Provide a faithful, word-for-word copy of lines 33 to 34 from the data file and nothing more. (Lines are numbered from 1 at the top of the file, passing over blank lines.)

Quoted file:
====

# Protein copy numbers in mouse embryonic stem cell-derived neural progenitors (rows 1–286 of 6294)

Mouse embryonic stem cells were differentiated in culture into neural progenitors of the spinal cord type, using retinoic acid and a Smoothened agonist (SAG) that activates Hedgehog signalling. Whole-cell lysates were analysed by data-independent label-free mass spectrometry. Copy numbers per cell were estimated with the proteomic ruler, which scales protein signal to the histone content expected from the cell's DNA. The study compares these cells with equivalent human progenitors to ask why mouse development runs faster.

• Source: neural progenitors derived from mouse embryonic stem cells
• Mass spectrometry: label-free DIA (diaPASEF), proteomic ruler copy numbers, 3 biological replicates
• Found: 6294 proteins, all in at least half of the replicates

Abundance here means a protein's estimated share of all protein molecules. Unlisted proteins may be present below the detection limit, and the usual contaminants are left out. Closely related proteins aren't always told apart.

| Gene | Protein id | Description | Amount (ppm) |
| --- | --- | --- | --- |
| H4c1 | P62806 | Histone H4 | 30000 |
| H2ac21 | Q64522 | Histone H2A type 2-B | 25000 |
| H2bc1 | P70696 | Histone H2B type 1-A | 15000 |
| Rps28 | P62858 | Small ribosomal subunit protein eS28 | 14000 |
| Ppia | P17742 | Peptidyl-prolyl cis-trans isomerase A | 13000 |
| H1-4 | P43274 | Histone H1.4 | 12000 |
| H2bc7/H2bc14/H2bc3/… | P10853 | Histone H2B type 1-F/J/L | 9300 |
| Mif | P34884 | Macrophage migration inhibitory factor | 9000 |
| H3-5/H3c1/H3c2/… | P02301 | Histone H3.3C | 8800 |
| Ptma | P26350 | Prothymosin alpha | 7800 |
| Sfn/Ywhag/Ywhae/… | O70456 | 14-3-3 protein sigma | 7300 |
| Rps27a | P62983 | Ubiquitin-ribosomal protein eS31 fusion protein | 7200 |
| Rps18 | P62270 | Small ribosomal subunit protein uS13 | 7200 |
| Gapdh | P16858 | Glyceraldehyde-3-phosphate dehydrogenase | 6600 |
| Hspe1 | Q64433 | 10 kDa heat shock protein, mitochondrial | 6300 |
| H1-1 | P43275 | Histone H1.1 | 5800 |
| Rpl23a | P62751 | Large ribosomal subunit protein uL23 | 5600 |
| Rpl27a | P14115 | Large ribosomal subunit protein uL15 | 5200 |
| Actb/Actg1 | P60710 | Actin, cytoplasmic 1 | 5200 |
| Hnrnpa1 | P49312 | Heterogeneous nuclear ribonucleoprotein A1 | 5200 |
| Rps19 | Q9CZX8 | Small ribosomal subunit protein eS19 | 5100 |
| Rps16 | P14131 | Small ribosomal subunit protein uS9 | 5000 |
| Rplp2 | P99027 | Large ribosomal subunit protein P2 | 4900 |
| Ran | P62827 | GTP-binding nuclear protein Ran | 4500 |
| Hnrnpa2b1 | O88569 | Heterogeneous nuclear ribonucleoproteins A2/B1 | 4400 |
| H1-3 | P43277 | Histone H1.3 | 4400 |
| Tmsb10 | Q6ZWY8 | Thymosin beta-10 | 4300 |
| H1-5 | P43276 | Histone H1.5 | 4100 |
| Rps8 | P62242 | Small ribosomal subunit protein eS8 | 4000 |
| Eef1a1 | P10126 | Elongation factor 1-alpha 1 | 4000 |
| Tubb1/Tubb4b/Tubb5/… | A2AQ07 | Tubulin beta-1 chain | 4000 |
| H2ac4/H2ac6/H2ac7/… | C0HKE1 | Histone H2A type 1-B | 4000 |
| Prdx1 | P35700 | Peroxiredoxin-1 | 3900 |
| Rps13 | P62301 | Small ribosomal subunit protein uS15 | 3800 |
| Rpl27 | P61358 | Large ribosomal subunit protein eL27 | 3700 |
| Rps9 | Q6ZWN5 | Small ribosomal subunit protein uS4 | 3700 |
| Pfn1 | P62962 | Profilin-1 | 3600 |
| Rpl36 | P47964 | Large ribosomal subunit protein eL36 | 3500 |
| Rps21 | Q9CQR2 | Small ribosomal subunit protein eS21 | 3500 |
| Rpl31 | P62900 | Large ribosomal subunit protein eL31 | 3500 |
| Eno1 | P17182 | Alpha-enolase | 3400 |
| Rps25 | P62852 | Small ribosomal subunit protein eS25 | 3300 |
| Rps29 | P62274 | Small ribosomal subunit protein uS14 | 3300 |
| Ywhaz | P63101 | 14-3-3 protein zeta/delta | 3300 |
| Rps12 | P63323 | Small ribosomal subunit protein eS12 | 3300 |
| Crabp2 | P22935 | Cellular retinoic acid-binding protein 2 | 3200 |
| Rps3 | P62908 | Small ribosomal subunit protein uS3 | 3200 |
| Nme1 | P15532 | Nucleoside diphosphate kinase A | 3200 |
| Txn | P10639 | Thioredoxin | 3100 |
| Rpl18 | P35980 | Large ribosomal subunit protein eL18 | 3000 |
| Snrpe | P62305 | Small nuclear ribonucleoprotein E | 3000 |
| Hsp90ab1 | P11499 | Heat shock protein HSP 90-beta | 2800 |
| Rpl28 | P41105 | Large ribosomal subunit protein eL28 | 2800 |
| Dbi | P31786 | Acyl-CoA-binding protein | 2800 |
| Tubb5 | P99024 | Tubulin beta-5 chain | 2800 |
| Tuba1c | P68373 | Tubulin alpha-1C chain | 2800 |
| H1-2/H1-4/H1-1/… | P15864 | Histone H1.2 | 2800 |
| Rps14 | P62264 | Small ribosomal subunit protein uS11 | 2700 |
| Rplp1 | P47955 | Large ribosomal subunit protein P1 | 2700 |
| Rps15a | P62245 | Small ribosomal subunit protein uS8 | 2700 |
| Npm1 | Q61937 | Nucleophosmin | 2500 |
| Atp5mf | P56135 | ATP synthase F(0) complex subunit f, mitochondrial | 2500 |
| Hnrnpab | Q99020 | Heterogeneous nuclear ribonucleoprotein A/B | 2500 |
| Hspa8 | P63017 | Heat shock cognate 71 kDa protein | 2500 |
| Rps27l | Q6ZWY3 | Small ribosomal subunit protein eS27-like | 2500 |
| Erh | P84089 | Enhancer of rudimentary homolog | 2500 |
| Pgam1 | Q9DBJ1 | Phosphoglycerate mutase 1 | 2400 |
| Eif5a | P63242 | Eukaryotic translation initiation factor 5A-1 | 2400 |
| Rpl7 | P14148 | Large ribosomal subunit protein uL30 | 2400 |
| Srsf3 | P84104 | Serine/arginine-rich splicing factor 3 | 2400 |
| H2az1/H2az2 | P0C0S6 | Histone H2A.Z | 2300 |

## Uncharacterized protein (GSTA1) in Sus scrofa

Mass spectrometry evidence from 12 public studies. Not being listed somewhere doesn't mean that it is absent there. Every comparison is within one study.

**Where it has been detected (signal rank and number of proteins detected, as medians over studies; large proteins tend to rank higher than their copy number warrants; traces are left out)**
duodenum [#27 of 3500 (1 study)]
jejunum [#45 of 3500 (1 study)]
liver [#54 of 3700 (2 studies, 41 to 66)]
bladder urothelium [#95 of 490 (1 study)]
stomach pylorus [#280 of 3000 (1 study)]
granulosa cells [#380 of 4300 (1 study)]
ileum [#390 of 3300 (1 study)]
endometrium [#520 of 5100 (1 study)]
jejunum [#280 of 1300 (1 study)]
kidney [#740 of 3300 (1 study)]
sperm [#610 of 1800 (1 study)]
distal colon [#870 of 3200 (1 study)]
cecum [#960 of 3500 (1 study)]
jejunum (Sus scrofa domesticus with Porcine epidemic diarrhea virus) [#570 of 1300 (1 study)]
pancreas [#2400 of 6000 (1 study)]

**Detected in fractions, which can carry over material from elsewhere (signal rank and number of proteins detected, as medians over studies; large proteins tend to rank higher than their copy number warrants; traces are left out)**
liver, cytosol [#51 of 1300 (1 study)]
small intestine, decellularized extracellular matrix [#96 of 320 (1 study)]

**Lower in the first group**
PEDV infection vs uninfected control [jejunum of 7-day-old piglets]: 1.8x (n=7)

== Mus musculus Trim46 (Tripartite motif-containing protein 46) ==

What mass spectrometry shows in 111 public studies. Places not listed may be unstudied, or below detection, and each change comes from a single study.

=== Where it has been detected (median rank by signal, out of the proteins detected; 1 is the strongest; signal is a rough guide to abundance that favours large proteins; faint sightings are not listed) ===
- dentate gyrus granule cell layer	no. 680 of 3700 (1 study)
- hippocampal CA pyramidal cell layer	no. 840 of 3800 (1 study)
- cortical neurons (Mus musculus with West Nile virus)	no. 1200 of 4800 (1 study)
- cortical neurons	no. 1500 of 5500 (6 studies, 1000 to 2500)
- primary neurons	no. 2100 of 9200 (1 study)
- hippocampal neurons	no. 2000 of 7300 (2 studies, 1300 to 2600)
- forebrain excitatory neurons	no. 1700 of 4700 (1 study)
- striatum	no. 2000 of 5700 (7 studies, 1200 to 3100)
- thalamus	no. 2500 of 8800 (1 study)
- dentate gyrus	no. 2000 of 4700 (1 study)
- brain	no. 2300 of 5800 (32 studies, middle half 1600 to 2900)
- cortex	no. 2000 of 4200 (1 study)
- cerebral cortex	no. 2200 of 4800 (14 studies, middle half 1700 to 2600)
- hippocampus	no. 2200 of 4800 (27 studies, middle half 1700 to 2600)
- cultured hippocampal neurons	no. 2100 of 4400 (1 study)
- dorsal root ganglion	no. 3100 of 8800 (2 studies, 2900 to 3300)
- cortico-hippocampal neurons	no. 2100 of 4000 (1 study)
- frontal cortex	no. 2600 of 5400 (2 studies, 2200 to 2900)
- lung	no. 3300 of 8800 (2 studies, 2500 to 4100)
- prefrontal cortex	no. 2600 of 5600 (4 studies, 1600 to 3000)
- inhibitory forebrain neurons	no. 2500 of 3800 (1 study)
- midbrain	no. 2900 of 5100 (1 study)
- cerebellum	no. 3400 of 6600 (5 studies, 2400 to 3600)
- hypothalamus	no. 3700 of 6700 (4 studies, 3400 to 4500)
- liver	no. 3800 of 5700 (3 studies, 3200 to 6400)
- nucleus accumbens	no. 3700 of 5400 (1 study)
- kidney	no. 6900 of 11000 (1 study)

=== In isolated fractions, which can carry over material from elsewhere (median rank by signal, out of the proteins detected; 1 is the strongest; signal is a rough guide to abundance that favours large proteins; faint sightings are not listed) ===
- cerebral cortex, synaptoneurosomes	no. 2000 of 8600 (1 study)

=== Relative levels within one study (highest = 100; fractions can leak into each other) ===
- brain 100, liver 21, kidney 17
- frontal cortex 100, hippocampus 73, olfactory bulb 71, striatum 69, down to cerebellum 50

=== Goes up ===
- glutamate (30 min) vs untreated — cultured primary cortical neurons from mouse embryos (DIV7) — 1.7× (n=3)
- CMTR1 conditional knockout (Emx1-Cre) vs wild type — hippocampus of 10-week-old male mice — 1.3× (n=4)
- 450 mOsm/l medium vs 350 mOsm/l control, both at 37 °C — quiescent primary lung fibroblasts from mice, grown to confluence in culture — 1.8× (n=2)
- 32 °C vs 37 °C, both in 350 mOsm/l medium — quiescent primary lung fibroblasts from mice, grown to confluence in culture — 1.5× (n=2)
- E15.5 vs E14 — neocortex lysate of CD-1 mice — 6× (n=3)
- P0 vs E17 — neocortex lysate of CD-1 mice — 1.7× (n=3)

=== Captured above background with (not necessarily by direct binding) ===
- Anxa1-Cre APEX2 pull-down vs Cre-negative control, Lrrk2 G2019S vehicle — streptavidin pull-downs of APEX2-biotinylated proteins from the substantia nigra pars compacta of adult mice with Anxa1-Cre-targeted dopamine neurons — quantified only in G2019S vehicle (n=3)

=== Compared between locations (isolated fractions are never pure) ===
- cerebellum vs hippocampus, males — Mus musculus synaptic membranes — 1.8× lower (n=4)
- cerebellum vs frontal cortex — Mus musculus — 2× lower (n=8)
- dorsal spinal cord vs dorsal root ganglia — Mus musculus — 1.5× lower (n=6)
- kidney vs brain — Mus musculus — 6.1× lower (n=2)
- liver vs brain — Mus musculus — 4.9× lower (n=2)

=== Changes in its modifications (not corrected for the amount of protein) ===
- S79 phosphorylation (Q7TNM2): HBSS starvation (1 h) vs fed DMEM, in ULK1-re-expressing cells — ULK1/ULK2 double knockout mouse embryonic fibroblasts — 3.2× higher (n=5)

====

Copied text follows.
| Hnrnpa2b1 | O88569 | Heterogeneous nuclear ribonucleoproteins A2/B1 | 4400 |
| H1-3 | P43277 | Histone H1.3 | 4400 |